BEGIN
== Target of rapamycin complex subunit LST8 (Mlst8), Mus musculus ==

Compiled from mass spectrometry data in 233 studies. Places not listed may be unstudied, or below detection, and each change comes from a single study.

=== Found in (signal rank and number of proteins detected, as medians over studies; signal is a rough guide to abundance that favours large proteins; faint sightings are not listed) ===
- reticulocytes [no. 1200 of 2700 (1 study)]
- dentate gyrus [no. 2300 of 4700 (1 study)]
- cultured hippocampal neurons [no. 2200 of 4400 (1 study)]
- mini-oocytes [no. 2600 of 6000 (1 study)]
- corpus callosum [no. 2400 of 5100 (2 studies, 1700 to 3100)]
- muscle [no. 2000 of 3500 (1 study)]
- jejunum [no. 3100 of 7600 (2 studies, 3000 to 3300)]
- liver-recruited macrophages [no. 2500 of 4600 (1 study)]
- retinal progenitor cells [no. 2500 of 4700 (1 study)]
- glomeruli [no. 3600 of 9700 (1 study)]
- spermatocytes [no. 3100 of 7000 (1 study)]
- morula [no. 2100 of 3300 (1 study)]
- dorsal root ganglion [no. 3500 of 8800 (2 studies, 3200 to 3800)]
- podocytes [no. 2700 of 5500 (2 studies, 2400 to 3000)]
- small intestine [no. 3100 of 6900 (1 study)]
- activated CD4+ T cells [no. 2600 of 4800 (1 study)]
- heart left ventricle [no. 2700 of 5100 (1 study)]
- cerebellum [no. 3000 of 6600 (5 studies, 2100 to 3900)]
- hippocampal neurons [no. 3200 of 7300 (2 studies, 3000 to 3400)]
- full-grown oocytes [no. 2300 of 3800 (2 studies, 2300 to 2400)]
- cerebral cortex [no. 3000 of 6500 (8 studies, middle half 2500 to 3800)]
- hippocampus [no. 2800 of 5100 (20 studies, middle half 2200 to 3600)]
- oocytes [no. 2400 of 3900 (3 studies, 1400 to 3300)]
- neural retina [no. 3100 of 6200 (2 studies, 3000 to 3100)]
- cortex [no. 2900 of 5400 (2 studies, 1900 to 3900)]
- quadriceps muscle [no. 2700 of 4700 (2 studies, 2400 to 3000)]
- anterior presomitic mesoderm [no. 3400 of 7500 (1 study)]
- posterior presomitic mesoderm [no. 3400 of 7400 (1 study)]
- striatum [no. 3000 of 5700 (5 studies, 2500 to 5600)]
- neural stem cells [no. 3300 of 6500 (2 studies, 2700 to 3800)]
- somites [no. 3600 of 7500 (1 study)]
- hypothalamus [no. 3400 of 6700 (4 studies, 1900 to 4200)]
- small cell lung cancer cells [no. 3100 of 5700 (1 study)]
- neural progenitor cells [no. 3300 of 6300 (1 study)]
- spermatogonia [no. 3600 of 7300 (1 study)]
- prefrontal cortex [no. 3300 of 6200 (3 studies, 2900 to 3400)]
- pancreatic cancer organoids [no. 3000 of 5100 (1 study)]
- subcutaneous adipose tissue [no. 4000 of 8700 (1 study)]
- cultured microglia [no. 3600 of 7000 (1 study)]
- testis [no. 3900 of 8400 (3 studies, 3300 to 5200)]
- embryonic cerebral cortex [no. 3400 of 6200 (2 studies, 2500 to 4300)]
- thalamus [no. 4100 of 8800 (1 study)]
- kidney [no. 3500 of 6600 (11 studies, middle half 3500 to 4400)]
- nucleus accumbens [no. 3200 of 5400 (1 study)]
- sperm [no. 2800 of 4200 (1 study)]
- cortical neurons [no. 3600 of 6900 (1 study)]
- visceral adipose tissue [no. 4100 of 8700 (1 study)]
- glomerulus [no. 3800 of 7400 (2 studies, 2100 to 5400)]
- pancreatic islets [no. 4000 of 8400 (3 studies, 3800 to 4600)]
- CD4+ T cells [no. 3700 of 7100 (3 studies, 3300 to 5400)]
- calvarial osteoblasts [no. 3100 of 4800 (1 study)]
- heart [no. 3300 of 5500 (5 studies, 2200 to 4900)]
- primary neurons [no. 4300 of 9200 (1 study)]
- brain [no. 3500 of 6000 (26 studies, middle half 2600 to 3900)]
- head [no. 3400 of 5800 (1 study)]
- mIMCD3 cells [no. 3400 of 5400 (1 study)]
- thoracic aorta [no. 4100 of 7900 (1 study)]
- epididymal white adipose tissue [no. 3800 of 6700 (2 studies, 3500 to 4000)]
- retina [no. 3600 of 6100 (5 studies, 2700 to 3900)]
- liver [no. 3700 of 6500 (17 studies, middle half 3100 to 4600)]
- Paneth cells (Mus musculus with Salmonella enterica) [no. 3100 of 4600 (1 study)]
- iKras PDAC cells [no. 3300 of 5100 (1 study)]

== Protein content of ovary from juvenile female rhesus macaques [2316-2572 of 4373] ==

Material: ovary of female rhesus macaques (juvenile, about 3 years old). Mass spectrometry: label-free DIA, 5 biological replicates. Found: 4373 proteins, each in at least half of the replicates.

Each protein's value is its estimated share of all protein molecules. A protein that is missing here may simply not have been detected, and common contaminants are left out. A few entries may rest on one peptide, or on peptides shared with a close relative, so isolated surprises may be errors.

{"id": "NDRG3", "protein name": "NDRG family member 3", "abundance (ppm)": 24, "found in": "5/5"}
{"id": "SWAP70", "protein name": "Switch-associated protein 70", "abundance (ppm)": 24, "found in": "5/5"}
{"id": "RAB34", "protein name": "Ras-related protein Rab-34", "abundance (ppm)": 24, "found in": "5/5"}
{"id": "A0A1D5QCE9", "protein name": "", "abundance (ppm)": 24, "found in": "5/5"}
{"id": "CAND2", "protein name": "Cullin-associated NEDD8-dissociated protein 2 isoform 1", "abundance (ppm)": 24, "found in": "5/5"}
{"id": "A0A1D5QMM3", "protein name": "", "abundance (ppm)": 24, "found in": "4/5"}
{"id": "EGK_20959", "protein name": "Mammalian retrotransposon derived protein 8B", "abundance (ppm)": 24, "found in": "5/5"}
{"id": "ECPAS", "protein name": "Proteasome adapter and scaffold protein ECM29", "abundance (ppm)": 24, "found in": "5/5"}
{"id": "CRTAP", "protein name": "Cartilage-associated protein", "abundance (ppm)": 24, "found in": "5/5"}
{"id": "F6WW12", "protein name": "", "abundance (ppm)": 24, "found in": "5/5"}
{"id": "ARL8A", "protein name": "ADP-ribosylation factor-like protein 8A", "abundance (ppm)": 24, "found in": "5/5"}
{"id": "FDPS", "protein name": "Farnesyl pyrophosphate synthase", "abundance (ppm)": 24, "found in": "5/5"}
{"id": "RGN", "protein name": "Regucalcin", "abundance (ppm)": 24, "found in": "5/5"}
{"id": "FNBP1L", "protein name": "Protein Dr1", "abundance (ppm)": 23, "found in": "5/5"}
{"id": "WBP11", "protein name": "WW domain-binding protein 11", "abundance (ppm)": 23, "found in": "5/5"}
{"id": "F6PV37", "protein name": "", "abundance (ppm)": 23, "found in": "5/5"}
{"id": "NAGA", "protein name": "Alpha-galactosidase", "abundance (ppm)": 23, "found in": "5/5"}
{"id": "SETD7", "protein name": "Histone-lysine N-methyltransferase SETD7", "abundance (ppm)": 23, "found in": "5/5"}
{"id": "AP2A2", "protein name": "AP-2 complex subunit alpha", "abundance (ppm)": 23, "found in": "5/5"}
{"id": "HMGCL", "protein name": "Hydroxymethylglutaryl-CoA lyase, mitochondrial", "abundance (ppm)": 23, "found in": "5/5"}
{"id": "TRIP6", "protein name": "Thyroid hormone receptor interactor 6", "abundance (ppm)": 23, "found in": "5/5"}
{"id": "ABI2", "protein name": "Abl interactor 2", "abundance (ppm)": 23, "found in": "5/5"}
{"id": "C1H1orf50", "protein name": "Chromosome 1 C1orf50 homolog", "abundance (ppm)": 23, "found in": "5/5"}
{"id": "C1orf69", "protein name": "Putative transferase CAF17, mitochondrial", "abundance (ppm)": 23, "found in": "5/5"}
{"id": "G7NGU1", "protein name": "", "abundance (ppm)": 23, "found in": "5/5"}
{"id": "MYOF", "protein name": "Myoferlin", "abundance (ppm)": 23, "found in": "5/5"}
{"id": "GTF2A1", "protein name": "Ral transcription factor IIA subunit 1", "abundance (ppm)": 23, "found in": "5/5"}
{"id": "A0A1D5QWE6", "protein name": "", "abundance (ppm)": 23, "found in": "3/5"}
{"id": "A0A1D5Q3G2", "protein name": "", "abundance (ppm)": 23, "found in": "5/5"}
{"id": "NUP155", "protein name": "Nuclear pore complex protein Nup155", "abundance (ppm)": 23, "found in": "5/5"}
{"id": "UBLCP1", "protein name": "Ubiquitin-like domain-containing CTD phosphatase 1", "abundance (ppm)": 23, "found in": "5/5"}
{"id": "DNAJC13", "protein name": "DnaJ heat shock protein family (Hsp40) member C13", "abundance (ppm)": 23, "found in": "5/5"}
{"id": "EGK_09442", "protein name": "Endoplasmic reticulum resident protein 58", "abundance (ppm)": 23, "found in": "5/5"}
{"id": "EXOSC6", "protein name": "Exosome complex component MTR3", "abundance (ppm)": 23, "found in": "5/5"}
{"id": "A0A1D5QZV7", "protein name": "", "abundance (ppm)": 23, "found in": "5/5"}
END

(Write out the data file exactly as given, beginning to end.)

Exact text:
== Target of rapamycin complex subunit LST8 (Mlst8), Mus musculus ==

Compiled from mass spectrometry data in 233 studies. Places not listed may be unstudied, or below detection, and each change comes from a single study.

=== Found in (signal rank and number of proteins detected, as medians over studies; signal is a rough guide to abundance that favours large proteins; faint sightings are not listed) ===
- reticulocytes [no. 1200 of 2700 (1 study)]
- dentate gyrus [no. 2300 of 4700 (1 study)]
- cultured hippocampal neurons [no. 2200 of 4400 (1 study)]
- mini-oocytes [no. 2600 of 6000 (1 study)]
- corpus callosum [no. 2400 of 5100 (2 studies, 1700 to 3100)]
- muscle [no. 2000 of 3500 (1 study)]
- jejunum [no. 3100 of 7600 (2 studies, 3000 to 3300)]
- liver-recruited macrophages [no. 2500 of 4600 (1 study)]
- retinal progenitor cells [no. 2500 of 4700 (1 study)]
- glomeruli [no. 3600 of 9700 (1 study)]
- spermatocytes [no. 3100 of 7000 (1 study)]
- morula [no. 2100 of 3300 (1 study)]
- dorsal root ganglion [no. 3500 of 8800 (2 studies, 3200 to 3800)]
- podocytes [no. 2700 of 5500 (2 studies, 2400 to 3000)]
- small intestine [no. 3100 of 6900 (1 study)]
- activated CD4+ T cells [no. 2600 of 4800 (1 study)]
- heart left ventricle [no. 2700 of 5100 (1 study)]
- cerebellum [no. 3000 of 6600 (5 studies, 2100 to 3900)]
- hippocampal neurons [no. 3200 of 7300 (2 studies, 3000 to 3400)]
- full-grown oocytes [no. 2300 of 3800 (2 studies, 2300 to 2400)]
- cerebral cortex [no. 3000 of 6500 (8 studies, middle half 2500 to 3800)]
- hippocampus [no. 2800 of 5100 (20 studies, middle half 2200 to 3600)]
- oocytes [no. 2400 of 3900 (3 studies, 1400 to 3300)]
- neural retina [no. 3100 of 6200 (2 studies, 3000 to 3100)]
- cortex [no. 2900 of 5400 (2 studies, 1900 to 3900)]
- quadriceps muscle [no. 2700 of 4700 (2 studies, 2400 to 3000)]
- anterior presomitic mesoderm [no. 3400 of 7500 (1 study)]
- posterior presomitic mesoderm [no. 3400 of 7400 (1 study)]
- striatum [no. 3000 of 5700 (5 studies, 2500 to 5600)]
- neural stem cells [no. 3300 of 6500 (2 studies, 2700 to 3800)]
- somites [no. 3600 of 7500 (1 study)]
- hypothalamus [no. 3400 of 6700 (4 studies, 1900 to 4200)]
- small cell lung cancer cells [no. 3100 of 5700 (1 study)]
- neural progenitor cells [no. 3300 of 6300 (1 study)]
- spermatogonia [no. 3600 of 7300 (1 study)]
- prefrontal cortex [no. 3300 of 6200 (3 studies, 2900 to 3400)]
- pancreatic cancer organoids [no. 3000 of 5100 (1 study)]
- subcutaneous adipose tissue [no. 4000 of 8700 (1 study)]
- cultured microglia [no. 3600 of 7000 (1 study)]
- testis [no. 3900 of 8400 (3 studies, 3300 to 5200)]
- embryonic cerebral cortex [no. 3400 of 6200 (2 studies, 2500 to 4300)]
- thalamus [no. 4100 of 8800 (1 study)]
- kidney [no. 3500 of 6600 (11 studies, middle half 3500 to 4400)]
- nucleus accumbens [no. 3200 of 5400 (1 study)]
- sperm [no. 2800 of 4200 (1 study)]
- cortical neurons [no. 3600 of 6900 (1 study)]
- visceral adipose tissue [no. 4100 of 8700 (1 study)]
- glomerulus [no. 3800 of 7400 (2 studies, 2100 to 5400)]
- pancreatic islets [no. 4000 of 8400 (3 studies, 3800 to 4600)]
- CD4+ T cells [no. 3700 of 7100 (3 studies, 3300 to 5400)]
- calvarial osteoblasts [no. 3100 of 4800 (1 study)]
- heart [no. 3300 of 5500 (5 studies, 2200 to 4900)]
- primary neurons [no. 4300 of 9200 (1 study)]
- brain [no. 3500 of 6000 (26 studies, middle half 2600 to 3900)]
- head [no. 3400 of 5800 (1 study)]
- mIMCD3 cells [no. 3400 of 5400 (1 study)]
- thoracic aorta [no. 4100 of 7900 (1 study)]
- epididymal white adipose tissue [no. 3800 of 6700 (2 studies, 3500 to 4000)]
- retina [no. 3600 of 6100 (5 studies, 2700 to 3900)]
- liver [no. 3700 of 6500 (17 studies, middle half 3100 to 4600)]
- Paneth cells (Mus musculus with Salmonella enterica) [no. 3100 of 4600 (1 study)]
- iKras PDAC cells [no. 3300 of 5100 (1 study)]

== Protein content of ovary from juvenile female rhesus macaques [2316-2572 of 4373] ==

Material: ovary of female rhesus macaques (juvenile, about 3 years old). Mass spectrometry: label-free DIA, 5 biological replicates. Found: 4373 proteins, each in at least half of the replicates.

Each protein's value is its estimated share of all protein molecules. A protein that is missing here may simply not have been detected, and common contaminants are left out. A few entries may rest on one peptide, or on peptides shared with a close relative, so isolated surprises may be errors.

{"id": "NDRG3", "protein name": "NDRG family member 3", "abundance (ppm)": 24, "found in": "5/5"}
{"id": "SWAP70", "protein name": "Switch-associated protein 70", "abundance (ppm)": 24, "found in": "5/5"}
{"id": "RAB34", "protein name": "Ras-related protein Rab-34", "abundance (ppm)": 24, "found in": "5/5"}
{"id": "A0A1D5QCE9", "protein name": "", "abundance (ppm)": 24, "found in": "5/5"}
{"id": "CAND2", "protein name": "Cullin-associated NEDD8-dissociated protein 2 isoform 1", "abundance (ppm)": 24, "found in": "5/5"}
{"id": "A0A1D5QMM3", "protein name": "", "abundance (ppm)": 24, "found in": "4/5"}
{"id": "EGK_20959", "protein name": "Mammalian retrotransposon derived protein 8B", "abundance (ppm)": 24, "found in": "5/5"}
{"id": "ECPAS", "protein name": "Proteasome adapter and scaffold protein ECM29", "abundance (ppm)": 24, "found in": "5/5"}
{"id": "CRTAP", "protein name": "Cartilage-associated protein", "abundance (ppm)": 24, "found in": "5/5"}
{"id": "F6WW12", "protein name": "", "abundance (ppm)": 24, "found in": "5/5"}
{"id": "ARL8A", "protein name": "ADP-ribosylation factor-like protein 8A", "abundance (ppm)": 24, "found in": "5/5"}
{"id": "FDPS", "protein name": "Farnesyl pyrophosphate synthase", "abundance (ppm)": 24, "found in": "5/5"}
{"id": "RGN", "protein name": "Regucalcin", "abundance (ppm)": 24, "found in": "5/5"}
{"id": "FNBP1L", "protein name": "Protein Dr1", "abundance (ppm)": 23, "found in": "5/5"}
{"id": "WBP11", "protein name": "WW domain-binding protein 11", "abundance (ppm)": 23, "found in": "5/5"}
{"id": "F6PV37", "protein name": "", "abundance (ppm)": 23, "found in": "5/5"}
{"id": "NAGA", "protein name": "Alpha-galactosidase", "abundance (ppm)": 23, "found in": "5/5"}
{"id": "SETD7", "protein name": "Histone-lysine N-methyltransferase SETD7", "abundance (ppm)": 23, "found in": "5/5"}
{"id": "AP2A2", "protein name": "AP-2 complex subunit alpha", "abundance (ppm)": 23, "found in": "5/5"}
{"id": "HMGCL", "protein name": "Hydroxymethylglutaryl-CoA lyase, mitochondrial", "abundance (ppm)": 23, "found in": "5/5"}
{"id": "TRIP6", "protein name": "Thyroid hormone receptor interactor 6", "abundance (ppm)": 23, "found in": "5/5"}
{"id": "ABI2", "protein name": "Abl interactor 2", "abundance (ppm)": 23, "found in": "5/5"}
{"id": "C1H1orf50", "protein name": "Chromosome 1 C1orf50 homolog", "abundance (ppm)": 23, "found in": "5/5"}
{"id": "C1orf69", "protein name": "Putative transferase CAF17, mitochondrial", "abundance (ppm)": 23, "found in": "5/5"}
{"id": "G7NGU1", "protein name": "", "abundance (ppm)": 23, "found in": "5/5"}
{"id": "MYOF", "protein name": "Myoferlin", "abundance (ppm)": 23, "found in": "5/5"}
{"id": "GTF2A1", "protein name": "Ral transcription factor IIA subunit 1", "abundance (ppm)": 23, "found in": "5/5"}
{"id": "A0A1D5QWE6", "protein name": "", "abundance (ppm)": 23, "found in": "3/5"}
{"id": "A0A1D5Q3G2", "protein name": "", "abundance (ppm)": 23, "found in": "5/5"}
{"id": "NUP155", "protein name": "Nuclear pore complex protein Nup155", "abundance (ppm)": 23, "found in": "5/5"}
{"id": "UBLCP1", "protein name": "Ubiquitin-like domain-containing CTD phosphatase 1", "abundance (ppm)": 23, "found in": "5/5"}
{"id": "DNAJC13", "protein name": "DnaJ heat shock protein family (Hsp40) member C13", "abundance (ppm)": 23, "found in": "5/5"}
{"id": "EGK_09442", "protein name": "Endoplasmic reticulum resident protein 58", "abundance (ppm)": 23, "found in": "5/5"}
{"id": "EXOSC6", "protein name": "Exosome complex component MTR3", "abundance (ppm)": 23, "found in": "5/5"}
{"id": "A0A1D5QZV7", "protein name": "", "abundance (ppm)": 23, "found in": "5/5"}